Boris Johnson raises hopes of ‘diplomatic opening’ to end Ukraine crisis

Prime Minister Boris Johnson claimed a diplomatic solution to the Ukraine crisis could still be found.

The Prime Minister made the comment after chairing a meeting of the Cobra emergency committee on Tuesday morning, but added things were still “not encouraging”.

It comes as Russian field hospitals were built close to Belarus’ border with Ukraine despite the Russian President Vladimir Putin and his foreign policy chief Sergei Lavrov agreeing to continue negotiations.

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Mr Johnson said: “Last night going into today, clearly there are signs of a diplomatic opening.”

“Intelligence that we are seeing today is still not encouraging, you have got more battalion tactical groups being brought closer to the border.

“So, mixed signals, I think, at the moment.”

The Prime Minister added Russia had “a lot of options” for entering the country.

He explained: “We think they have a huge preparation ready to go virtually at any moment.

“130,000 troops or more, a huge number of battalions – more than 90 battalions, tactical groups – and they are stationed around the Ukrainian border.

“Everyone can see what the potential routes in are – down to the south from Belarus, encircling the Ukrainian army in the east around the area, the enclave in Donbas or even coming up from the south from the sea, taking Odesa, Curzon.

“That’s the kind of thing they (could do).”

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The Prime Minister called for Russian activity to be “scaled back”. He continued: “I think what everybody needs to see is a program of de-escalation.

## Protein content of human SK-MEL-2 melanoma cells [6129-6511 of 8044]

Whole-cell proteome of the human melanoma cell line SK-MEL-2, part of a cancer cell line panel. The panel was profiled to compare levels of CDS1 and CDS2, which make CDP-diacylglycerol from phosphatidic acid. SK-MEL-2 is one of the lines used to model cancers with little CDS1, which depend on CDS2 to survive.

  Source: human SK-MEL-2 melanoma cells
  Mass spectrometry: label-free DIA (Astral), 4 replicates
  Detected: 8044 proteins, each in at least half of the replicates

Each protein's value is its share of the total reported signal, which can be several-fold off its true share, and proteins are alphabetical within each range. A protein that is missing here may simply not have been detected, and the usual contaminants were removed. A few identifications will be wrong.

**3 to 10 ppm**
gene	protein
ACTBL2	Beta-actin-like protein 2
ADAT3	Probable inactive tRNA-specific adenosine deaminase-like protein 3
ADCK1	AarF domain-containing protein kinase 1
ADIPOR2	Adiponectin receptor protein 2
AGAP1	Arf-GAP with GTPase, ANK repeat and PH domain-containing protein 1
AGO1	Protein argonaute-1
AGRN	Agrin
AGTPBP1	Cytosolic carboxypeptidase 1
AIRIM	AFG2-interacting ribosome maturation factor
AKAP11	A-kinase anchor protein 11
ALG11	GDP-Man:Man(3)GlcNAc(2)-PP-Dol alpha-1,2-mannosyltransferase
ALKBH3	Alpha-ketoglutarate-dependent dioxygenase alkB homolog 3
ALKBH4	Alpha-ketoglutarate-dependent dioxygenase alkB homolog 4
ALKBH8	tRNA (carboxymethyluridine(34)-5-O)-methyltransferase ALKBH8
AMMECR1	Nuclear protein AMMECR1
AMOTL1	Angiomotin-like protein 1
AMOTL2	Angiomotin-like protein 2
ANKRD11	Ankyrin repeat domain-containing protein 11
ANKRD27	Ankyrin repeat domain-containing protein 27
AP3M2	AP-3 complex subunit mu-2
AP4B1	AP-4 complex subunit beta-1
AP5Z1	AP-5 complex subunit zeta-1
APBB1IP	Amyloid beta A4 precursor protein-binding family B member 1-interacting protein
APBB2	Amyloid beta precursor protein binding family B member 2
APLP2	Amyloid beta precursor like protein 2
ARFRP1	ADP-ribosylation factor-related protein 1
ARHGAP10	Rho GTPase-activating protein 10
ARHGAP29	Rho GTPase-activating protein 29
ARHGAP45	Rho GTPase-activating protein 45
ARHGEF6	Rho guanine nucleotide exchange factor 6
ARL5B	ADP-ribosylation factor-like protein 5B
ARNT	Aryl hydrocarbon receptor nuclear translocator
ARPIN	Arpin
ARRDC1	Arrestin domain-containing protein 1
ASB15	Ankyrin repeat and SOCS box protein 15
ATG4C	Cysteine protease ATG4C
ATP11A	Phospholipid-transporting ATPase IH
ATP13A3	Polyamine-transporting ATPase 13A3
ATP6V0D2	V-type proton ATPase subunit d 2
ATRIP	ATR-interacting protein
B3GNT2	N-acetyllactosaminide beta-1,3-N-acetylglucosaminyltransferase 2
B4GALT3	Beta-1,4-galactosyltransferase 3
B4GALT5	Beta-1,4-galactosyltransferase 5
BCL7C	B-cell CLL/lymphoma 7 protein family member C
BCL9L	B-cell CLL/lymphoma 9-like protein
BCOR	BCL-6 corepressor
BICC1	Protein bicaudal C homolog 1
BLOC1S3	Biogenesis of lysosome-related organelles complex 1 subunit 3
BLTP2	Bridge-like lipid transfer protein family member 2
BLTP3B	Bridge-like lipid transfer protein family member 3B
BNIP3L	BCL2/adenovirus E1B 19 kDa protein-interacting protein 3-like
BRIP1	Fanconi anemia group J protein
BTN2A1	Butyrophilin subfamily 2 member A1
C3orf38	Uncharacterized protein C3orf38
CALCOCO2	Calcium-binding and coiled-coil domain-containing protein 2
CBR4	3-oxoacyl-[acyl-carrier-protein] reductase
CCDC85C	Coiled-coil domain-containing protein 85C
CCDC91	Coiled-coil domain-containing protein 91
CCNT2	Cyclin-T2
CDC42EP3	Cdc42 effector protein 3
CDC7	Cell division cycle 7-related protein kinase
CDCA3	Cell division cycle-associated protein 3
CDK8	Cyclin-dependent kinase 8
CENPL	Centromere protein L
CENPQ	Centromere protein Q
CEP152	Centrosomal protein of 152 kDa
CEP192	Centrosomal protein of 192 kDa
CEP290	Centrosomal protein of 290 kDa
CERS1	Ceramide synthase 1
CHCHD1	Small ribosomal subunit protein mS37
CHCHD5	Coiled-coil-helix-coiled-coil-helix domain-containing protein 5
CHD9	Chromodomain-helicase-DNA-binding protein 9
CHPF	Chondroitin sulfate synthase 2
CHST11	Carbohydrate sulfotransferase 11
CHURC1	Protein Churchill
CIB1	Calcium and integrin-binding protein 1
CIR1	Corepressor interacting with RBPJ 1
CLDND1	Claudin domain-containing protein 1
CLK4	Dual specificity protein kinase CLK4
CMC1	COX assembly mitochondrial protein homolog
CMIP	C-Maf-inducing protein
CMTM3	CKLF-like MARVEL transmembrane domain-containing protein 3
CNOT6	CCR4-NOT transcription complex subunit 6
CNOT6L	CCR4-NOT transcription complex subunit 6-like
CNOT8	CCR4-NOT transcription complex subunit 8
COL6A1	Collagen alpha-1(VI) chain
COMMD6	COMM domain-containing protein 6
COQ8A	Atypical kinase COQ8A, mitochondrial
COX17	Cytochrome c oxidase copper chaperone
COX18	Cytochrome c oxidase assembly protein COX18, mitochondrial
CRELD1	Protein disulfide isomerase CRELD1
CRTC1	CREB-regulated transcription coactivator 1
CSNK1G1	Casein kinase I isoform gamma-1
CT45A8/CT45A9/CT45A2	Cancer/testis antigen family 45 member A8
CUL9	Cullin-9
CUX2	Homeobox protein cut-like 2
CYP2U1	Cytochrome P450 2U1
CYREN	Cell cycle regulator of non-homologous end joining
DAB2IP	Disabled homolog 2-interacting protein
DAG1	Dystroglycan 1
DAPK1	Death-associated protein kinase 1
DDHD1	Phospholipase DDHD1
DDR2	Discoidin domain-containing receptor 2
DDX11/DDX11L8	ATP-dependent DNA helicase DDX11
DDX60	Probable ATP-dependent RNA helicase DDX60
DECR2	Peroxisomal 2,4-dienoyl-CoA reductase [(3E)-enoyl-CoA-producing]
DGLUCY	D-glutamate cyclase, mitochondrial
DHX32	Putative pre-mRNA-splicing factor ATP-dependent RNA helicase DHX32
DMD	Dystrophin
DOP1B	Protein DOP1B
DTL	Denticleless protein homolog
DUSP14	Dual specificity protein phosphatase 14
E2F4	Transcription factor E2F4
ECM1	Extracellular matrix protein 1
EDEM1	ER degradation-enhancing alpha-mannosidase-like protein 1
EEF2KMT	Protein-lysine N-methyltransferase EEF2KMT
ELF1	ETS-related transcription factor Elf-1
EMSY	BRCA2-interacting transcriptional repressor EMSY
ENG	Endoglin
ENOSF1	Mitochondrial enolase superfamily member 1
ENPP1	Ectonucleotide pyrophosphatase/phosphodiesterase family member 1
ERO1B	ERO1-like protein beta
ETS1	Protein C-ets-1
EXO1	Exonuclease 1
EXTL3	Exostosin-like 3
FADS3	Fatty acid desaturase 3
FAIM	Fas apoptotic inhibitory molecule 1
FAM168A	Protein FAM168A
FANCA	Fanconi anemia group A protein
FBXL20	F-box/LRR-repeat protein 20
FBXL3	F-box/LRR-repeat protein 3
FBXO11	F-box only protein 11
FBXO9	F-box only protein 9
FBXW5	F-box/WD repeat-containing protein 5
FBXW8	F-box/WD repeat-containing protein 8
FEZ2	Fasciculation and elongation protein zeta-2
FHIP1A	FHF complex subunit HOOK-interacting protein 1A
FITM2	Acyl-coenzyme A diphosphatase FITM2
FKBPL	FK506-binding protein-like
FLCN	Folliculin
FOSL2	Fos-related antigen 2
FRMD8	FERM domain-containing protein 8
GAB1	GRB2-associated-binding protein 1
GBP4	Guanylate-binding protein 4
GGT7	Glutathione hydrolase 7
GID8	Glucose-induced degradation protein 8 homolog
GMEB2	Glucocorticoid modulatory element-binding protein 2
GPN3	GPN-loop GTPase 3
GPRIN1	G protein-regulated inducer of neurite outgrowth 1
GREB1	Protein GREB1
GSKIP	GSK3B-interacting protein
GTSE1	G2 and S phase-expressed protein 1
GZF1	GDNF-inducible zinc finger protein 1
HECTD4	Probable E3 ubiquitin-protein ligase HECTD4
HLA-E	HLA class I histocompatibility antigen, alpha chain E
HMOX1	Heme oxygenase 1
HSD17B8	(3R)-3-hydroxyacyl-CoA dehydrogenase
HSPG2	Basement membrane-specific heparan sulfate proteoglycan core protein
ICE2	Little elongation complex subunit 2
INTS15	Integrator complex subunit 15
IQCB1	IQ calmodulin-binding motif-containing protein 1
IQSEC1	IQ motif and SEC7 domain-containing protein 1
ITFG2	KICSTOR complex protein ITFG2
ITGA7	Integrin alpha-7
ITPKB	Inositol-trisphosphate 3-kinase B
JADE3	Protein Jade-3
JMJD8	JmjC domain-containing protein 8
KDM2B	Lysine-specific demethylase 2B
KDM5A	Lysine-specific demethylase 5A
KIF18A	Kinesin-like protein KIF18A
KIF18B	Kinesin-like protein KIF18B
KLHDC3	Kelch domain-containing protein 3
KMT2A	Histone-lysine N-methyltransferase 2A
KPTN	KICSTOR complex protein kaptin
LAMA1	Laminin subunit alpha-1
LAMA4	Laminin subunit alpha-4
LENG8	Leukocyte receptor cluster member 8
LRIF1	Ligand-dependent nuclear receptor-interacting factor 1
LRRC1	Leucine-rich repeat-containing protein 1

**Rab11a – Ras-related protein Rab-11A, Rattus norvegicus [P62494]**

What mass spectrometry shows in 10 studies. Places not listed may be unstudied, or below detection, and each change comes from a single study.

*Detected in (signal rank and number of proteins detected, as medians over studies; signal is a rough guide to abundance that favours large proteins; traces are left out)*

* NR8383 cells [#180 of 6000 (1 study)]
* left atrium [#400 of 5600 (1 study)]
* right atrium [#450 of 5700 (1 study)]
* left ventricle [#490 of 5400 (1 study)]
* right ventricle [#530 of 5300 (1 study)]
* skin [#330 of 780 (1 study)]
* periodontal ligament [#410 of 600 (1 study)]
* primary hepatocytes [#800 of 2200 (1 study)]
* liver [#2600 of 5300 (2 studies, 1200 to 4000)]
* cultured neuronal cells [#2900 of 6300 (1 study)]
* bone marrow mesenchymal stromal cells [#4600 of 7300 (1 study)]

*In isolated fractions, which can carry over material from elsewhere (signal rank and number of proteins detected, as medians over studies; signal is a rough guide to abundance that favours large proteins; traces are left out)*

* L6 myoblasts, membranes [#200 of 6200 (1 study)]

“That means withdrawing the battalion practical groups away from a potential theater of conflict, not constructing field hospitals on the border with Belarus and between Belarus and Ukraine.

“A sense that things are being scaled back, scaled down, that the threat is over and that a conversation and negotiation is beginning.

“We think there is an avenue for diplomacy, we’ve seen some positive signs from conversations between Mr Ushakov (Mr Putin’s foreign policy adviser) and his American counterpart, between Sergei Lavrov (Russia’s foreign minister) and others.

“If that’s correct, then let’s build on that.”

Speaking to journalists, Mr Johnson also dismissed criticism from some of his Conservative colleagues that the Government has not done enough to stop the flow of dirty money into the UK.

He said: “I don’t think that it’s fair to say the UK hasn’t done a huge amount on dirty money, whether it’s from Russia or anywhere else.

“What we want to do is strengthen now the package that we have, strengthen the measures we have against potential ill-gotten Russian money, whether here or anywhere for … which we have responsibility with new measures that will hit the companies and concerns that I ‘ve talked about.

“But also open up the Matryoshka doll, if you like – you know what I’m talking about – so that we see … who really owns the companies that we’re talking about, who really owns the properties that we’re talking about , and those measures, yes, we will be bringing forward from the Economic Crime Bill.”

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George Holan

George Holan is chief editor at Plainsmen Post and has articles published in many notable publications in the last decade.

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